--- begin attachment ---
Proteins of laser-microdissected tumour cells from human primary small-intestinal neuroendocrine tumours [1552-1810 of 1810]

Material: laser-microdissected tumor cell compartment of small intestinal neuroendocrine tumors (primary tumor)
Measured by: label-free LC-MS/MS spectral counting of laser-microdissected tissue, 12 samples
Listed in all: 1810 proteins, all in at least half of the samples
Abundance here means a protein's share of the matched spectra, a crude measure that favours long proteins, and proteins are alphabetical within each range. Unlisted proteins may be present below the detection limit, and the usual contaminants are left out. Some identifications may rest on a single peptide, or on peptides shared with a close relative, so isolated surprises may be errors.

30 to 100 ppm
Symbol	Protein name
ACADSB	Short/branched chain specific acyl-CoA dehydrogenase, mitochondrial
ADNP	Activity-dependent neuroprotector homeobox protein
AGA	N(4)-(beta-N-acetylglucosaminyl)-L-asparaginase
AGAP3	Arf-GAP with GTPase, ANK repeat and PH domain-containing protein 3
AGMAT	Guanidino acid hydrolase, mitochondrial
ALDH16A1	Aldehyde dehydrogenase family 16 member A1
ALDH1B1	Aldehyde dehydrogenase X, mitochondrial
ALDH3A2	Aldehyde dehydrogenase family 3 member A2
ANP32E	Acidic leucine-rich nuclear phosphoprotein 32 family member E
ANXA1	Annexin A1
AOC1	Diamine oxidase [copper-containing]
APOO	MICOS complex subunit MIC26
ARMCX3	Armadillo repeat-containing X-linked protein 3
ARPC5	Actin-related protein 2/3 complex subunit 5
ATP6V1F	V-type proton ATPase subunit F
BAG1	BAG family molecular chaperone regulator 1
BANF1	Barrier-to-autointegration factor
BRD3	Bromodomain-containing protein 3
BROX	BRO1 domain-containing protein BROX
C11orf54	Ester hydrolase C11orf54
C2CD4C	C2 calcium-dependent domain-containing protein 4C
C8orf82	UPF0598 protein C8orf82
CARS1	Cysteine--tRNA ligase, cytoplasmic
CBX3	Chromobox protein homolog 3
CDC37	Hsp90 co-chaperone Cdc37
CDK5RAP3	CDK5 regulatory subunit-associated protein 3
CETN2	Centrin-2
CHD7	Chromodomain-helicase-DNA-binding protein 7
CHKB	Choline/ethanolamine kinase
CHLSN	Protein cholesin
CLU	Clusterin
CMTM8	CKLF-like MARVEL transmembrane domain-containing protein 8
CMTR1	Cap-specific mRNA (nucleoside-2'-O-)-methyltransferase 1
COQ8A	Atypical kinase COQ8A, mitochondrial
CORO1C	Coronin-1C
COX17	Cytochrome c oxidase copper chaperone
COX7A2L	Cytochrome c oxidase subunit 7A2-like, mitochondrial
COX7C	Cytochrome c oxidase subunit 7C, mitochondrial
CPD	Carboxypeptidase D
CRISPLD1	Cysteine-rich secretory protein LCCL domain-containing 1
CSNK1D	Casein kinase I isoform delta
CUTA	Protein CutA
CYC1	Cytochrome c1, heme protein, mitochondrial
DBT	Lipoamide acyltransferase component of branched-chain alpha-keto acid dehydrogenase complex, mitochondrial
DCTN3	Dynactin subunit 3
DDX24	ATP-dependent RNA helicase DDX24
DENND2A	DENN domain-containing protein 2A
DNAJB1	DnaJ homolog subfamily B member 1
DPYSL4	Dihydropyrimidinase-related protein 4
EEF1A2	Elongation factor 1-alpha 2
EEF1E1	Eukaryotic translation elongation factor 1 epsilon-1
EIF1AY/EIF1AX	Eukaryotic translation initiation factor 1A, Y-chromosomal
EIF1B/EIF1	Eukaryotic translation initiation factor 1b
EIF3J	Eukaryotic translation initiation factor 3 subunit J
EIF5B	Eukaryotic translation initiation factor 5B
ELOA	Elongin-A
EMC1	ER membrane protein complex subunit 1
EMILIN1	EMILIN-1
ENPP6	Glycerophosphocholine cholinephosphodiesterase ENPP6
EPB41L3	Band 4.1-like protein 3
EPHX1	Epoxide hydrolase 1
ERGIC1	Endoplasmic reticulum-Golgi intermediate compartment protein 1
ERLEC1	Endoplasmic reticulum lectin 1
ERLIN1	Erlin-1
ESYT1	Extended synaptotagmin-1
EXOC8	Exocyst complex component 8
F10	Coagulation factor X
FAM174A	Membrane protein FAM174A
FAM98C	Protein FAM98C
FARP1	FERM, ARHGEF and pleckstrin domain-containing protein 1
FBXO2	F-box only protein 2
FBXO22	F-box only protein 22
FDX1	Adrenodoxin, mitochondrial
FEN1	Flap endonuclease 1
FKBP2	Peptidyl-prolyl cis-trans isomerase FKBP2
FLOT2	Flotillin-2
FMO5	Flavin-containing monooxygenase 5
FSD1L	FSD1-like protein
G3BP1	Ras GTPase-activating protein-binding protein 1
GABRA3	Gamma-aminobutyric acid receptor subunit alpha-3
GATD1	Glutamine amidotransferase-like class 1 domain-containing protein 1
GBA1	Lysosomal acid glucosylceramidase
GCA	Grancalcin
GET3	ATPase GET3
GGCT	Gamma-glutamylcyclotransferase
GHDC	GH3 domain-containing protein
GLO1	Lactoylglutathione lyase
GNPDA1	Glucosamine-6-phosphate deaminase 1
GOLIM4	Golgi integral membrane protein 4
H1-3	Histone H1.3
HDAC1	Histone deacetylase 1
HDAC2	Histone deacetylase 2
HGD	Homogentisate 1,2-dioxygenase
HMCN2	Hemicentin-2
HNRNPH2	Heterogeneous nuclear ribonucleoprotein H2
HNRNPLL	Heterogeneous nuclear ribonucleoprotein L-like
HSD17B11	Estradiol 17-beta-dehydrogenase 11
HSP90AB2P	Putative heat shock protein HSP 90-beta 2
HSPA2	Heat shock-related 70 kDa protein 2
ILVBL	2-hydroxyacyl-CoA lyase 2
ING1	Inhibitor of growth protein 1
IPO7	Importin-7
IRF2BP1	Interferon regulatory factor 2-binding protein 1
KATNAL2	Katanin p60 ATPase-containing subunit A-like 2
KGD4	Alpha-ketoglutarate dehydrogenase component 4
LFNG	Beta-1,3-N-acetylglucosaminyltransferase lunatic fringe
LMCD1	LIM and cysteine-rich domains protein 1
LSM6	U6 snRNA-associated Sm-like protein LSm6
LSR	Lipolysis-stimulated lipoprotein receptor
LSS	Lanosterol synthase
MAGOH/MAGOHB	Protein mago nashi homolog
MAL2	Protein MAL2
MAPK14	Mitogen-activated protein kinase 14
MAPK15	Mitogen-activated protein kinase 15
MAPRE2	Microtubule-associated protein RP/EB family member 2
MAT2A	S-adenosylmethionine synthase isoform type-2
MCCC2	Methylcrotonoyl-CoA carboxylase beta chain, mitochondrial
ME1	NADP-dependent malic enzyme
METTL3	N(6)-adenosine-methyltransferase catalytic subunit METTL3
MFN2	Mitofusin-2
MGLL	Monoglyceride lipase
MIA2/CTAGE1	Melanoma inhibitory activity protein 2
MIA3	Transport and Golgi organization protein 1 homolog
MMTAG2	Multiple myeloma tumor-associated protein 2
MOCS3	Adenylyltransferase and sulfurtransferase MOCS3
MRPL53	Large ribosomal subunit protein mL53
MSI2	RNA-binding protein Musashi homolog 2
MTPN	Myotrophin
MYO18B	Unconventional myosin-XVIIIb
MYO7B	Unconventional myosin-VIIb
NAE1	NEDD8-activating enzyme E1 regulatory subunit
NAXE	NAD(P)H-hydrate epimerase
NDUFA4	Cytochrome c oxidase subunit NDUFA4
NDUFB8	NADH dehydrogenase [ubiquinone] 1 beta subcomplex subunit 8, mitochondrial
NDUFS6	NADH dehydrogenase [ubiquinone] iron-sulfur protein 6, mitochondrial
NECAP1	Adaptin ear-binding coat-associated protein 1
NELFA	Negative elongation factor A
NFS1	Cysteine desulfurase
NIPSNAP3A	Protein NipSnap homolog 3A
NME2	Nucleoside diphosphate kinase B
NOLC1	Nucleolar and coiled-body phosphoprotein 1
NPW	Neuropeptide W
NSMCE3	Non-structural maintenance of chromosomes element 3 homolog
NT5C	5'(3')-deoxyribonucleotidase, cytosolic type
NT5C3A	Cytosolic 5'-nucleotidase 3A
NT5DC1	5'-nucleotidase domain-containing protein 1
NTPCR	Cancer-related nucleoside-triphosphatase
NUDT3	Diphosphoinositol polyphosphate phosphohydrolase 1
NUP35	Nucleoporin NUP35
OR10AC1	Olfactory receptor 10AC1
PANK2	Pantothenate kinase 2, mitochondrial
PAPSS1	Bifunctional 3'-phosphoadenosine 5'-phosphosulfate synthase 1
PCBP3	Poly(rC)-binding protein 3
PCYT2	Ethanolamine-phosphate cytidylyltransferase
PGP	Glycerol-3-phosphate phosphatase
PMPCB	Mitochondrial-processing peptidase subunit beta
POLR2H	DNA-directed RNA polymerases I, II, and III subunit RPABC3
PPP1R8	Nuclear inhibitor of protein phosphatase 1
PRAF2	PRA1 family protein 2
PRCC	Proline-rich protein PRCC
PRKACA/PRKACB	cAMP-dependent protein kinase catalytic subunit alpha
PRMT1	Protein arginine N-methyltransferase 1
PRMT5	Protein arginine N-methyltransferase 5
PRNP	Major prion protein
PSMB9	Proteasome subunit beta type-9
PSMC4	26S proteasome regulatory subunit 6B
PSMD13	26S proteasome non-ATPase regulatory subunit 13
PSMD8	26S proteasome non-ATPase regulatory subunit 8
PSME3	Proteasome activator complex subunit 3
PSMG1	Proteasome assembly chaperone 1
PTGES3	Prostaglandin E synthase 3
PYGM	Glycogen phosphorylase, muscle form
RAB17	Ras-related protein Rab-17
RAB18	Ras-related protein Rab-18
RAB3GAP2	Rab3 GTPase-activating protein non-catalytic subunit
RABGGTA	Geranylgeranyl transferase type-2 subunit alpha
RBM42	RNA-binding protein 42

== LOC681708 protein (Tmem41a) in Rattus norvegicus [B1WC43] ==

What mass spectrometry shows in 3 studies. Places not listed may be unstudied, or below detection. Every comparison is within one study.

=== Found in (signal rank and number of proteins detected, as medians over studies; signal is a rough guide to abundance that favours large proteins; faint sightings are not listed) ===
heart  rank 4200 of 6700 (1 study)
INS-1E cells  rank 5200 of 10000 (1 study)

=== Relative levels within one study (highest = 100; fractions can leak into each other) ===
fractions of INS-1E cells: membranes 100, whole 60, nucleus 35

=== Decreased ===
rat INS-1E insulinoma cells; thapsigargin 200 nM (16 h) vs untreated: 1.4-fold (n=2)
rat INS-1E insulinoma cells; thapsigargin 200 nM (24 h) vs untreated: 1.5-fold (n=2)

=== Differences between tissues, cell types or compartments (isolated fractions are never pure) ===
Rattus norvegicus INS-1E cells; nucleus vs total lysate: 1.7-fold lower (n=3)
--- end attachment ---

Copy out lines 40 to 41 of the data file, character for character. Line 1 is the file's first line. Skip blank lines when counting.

CMTR1	Cap-specific mRNA (nucleoside-2'-O-)-methyltransferase 1
COQ8A	Atypical kinase COQ8A, mitochondrial